IUCN deeply regrets that no new Marine Protected Areas (MPAs) were declared by the thirty first meeting of the Commission for the Conservation of Antarctic Marine Living Resources (CCAMLR), despite Members’ commitment to do so. This is deeply unfortunate at a time when pressures on polar regions are higher than ever from growth in human activities such as resource extraction, shipping, and tourism. Combined with climate change and ocean acidification, there is an increasing need to ensure that ecosystem resilience and integrity is maintained and strengthened through such area-based measures.
CCAMLR Members met from 22 October to 1 November in Hobart, Tasmania, to discuss inter alia the development of a system of Marine Protected Areas (MPAs) in the Southern Ocean. Decisions were expected this year on proposals for MPAs in the Ross Sea and in East Antarctica. Despite years of preparation and efforts, decisions were postponed. IUCN is deeply disappointed that CCAMLR members were not able to reach consensus for the establishment of MPAs in these regions after such significant groundwork had already been put in place.
CCAMLR members have been committed to develop a system of MPAs in the Southern Ocean by 2012, in accord with the global deadline of the MPA target agreed upon at the World Summit on Sustainable Development in 2002. CCAMLR members had accepted their obligation to implement the objective of their Convention, which is the conservation of Antarctic marine living resources, including rational use. Over the last seven years, CCAMLR Members have identified several regions of the Southern Ocean that warrant high levels of protection – areas that may serve as scientific reference areas for monitoring natural variability and long-term change or for monitoring the effects of harvesting and other human activities or protection of key ecosystem processes, habitats and species, including populations and life-history stages.
CCAMLR, as one of the few regional management bodies, is balancing the maintenance of the ecological relationships between harvested, dependent and related populations of Antarctic marine living resources, the prevention of changes in the marine ecosystem, and resource harvesting. At last year’s meeting, all members adopted a new Conservation Measure (91-04) providing a General Framework for the establishment of a network of MPAs. This has been a very important step to guide and harmonize the ongoing work of CCAMLR members and the Commission on MPAs.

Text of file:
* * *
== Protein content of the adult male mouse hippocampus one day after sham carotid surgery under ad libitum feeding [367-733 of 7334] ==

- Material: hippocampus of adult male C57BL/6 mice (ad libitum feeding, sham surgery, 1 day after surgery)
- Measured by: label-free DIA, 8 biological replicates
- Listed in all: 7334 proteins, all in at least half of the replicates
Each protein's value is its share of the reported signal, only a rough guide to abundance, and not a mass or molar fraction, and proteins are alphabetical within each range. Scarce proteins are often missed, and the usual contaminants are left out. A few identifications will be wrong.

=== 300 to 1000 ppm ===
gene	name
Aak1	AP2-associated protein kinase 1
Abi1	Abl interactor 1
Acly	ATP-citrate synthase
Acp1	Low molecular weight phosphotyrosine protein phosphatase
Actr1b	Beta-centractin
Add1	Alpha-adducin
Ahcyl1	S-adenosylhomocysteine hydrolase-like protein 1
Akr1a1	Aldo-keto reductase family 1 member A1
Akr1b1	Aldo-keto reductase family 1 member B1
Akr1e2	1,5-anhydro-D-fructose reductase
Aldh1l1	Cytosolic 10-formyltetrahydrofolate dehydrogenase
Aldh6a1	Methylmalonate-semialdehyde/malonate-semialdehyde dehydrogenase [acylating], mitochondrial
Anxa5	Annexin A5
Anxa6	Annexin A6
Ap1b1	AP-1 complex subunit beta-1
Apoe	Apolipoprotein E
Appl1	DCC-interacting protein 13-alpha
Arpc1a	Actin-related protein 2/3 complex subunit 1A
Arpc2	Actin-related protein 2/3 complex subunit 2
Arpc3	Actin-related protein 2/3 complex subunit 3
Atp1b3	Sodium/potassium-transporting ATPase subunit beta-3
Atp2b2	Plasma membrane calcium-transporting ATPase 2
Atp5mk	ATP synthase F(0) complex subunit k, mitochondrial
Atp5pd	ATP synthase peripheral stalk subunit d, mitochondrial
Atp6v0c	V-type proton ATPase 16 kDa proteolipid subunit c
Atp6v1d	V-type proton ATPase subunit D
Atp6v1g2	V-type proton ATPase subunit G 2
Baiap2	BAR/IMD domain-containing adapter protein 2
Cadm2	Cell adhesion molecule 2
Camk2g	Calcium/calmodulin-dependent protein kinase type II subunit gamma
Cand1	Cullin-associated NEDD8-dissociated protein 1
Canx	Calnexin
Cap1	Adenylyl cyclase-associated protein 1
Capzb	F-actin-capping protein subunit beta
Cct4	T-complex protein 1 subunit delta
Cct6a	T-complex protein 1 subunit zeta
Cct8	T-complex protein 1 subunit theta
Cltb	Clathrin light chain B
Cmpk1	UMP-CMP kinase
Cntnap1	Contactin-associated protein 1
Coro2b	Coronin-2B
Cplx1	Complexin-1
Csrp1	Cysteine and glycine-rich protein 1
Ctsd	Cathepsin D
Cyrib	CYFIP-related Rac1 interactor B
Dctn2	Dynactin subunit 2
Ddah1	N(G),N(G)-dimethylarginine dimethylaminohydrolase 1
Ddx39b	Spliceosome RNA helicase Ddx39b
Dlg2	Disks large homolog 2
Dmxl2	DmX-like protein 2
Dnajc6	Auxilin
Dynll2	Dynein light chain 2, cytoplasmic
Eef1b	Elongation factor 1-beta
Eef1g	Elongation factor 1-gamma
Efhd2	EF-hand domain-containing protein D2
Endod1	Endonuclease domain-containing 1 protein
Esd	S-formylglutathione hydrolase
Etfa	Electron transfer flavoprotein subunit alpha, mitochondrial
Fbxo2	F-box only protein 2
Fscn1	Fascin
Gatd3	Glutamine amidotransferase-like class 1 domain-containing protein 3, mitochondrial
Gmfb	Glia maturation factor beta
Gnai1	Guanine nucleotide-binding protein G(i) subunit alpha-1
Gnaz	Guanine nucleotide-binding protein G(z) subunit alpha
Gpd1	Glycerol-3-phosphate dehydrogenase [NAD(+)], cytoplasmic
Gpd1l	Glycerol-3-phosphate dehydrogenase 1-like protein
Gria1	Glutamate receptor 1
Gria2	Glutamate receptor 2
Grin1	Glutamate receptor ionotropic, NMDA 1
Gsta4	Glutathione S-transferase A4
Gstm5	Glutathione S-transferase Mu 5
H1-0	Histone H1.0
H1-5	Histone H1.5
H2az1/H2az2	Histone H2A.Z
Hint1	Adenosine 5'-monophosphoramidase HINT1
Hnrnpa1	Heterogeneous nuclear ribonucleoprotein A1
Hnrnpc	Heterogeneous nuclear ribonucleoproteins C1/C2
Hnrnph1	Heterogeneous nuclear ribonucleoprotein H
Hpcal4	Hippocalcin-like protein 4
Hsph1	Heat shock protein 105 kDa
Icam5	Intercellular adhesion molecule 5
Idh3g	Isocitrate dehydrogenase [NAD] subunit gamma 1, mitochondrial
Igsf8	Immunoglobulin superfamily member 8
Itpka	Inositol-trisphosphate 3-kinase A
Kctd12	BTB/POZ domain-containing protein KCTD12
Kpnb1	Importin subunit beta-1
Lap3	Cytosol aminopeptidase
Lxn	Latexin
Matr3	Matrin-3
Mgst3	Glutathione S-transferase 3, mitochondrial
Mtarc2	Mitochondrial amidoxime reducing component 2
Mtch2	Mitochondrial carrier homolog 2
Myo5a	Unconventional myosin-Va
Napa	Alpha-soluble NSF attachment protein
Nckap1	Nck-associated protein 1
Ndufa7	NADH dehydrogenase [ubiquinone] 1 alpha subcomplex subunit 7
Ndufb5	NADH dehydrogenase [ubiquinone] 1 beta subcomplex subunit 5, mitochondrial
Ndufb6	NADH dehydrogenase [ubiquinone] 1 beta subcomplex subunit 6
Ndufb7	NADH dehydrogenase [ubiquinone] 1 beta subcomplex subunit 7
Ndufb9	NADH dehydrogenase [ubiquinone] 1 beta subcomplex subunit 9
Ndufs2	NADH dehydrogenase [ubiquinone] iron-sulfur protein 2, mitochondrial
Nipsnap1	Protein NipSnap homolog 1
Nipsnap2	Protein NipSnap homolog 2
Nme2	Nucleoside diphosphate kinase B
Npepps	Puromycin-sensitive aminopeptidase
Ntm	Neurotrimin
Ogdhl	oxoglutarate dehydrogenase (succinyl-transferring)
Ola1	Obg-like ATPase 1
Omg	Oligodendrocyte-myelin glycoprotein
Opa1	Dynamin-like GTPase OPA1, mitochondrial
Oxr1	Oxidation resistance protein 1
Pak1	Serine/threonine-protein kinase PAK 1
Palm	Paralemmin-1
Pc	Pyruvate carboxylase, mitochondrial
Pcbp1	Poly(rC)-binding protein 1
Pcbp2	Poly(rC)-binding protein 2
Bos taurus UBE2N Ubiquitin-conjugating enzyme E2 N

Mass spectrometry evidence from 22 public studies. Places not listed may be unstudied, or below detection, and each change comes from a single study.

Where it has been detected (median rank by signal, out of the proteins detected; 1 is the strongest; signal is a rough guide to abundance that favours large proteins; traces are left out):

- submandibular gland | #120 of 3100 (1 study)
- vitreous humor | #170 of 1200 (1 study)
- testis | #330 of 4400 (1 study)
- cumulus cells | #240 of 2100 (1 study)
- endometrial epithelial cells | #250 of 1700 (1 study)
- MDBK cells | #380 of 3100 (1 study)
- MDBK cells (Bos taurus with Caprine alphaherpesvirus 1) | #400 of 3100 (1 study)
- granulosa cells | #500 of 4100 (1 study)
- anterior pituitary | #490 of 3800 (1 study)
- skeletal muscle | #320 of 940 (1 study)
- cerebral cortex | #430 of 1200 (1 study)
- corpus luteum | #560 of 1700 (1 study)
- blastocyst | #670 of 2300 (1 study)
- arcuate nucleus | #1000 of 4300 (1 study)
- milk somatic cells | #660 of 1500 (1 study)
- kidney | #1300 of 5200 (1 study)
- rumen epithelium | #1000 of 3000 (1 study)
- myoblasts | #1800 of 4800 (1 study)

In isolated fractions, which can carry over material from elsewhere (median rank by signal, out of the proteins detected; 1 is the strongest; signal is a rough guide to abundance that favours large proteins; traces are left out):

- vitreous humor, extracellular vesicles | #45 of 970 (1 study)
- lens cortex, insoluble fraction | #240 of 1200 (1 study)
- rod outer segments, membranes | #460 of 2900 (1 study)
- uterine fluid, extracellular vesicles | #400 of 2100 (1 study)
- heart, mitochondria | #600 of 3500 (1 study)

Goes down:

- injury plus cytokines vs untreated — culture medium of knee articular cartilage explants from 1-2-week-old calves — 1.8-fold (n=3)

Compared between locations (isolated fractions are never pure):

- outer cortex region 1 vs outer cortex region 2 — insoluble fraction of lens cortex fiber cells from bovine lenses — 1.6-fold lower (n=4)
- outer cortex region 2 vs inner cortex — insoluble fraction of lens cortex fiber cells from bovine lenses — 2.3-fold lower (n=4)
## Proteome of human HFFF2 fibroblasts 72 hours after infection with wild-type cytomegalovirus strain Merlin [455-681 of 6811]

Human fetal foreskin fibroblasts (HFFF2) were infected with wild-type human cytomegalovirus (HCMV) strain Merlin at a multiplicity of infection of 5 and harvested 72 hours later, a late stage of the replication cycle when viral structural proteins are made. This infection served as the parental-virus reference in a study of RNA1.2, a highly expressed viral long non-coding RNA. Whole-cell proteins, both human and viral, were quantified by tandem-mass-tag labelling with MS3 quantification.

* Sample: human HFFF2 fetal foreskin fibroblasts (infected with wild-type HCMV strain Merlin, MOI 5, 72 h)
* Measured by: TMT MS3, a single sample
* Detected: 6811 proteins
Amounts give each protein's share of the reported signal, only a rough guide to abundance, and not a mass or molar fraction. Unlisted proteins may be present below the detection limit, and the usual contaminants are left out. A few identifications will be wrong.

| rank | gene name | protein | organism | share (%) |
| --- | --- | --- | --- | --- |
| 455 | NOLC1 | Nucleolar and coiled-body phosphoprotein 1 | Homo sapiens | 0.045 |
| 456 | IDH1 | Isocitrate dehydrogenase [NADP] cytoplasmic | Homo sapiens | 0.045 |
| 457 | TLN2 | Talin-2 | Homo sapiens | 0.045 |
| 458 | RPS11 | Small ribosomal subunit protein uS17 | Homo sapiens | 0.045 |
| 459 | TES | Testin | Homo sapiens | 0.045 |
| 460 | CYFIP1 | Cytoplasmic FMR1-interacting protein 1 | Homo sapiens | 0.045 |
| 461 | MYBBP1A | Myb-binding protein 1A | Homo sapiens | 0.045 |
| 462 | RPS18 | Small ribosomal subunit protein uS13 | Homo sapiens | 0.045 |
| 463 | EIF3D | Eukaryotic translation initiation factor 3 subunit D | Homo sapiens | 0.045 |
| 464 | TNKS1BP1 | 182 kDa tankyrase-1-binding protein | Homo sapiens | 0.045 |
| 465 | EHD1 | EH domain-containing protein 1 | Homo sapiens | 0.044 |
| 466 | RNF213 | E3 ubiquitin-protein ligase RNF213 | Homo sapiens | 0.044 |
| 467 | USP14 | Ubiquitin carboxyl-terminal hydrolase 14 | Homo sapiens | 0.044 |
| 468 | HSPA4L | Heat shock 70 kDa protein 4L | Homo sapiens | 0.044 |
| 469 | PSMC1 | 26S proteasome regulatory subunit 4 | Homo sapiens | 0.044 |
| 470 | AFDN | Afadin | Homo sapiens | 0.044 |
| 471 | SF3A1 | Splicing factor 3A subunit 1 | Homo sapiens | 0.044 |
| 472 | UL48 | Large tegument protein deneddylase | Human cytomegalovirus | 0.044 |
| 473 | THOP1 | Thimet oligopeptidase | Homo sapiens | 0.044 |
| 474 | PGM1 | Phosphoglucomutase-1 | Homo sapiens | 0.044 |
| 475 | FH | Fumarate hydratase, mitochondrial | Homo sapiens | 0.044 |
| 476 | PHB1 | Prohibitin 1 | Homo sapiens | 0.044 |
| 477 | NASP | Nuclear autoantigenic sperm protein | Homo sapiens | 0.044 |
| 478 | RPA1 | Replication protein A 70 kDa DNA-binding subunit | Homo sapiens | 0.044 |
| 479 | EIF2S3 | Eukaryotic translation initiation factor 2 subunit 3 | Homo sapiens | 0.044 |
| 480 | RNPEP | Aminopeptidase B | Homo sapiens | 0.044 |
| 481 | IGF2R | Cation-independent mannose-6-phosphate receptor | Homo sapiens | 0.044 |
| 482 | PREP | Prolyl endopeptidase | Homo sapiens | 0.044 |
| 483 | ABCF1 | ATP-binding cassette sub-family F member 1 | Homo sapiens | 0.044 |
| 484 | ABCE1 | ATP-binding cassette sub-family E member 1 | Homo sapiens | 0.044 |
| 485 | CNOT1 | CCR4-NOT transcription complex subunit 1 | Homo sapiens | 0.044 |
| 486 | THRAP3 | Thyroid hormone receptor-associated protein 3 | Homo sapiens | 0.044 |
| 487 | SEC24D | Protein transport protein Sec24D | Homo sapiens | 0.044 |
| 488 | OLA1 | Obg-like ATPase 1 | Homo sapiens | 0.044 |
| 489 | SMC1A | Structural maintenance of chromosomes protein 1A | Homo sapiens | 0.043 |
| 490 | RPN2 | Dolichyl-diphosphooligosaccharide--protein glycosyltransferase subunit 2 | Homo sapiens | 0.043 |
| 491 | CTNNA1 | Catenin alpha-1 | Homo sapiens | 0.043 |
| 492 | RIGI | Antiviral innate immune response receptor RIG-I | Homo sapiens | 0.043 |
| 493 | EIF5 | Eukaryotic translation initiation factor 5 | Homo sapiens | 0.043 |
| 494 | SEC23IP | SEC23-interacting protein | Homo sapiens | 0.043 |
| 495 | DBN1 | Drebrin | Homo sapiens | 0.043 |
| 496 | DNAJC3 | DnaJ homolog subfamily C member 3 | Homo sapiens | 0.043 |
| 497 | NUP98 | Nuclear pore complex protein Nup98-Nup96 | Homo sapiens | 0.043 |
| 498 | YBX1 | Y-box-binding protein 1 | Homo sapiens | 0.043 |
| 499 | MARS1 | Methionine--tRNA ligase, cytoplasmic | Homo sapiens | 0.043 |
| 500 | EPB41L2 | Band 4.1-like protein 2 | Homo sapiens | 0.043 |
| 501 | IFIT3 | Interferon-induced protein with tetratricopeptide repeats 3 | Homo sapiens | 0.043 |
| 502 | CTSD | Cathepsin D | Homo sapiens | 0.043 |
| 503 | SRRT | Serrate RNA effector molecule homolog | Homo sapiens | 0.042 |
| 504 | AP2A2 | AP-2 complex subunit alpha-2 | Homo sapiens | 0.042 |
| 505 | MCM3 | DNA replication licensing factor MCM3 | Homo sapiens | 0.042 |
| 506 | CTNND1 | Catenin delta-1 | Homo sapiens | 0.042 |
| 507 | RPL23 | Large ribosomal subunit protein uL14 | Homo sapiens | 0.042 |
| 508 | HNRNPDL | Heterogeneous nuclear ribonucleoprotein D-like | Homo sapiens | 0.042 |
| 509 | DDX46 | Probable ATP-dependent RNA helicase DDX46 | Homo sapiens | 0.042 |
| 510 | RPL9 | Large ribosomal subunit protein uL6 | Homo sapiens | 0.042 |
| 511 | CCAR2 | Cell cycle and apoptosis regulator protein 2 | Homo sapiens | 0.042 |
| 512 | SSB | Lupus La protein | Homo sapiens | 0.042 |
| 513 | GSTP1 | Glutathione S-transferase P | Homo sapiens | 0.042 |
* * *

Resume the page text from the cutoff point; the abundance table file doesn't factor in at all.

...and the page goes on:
Discussions at the CCAMLR meeting also focused on time-limiting MPAs. IUCN is deeply concerned that MPAs should not become short-term and temporary management arrangements. MPAs need to be managed in perpetuity as benefits and resilience, including the ability to adapt to climate change and the provision of scientific reference data, grows over time; an 'investment' that would be wiped out by even short-term abolishment of MPAs and the introduction of any fishing particularly in cold-water regions with fragile and vulnerable marine ecosystems. This position is further explained in the IUCN Guidelines for applying the IUCN Protected Area Management Categories to Marine Protected Areas (supplementary to the 2008 Guidelines) released last month. The future management of Antarctica requires sound and long-term MPAs.
IUCN hopes that countries will be able to resolve satisfactorily current issues at the special inter-sessional meeting to be held in July 2013 in Germany. This special meeting is the second only in the history of CCAMLR.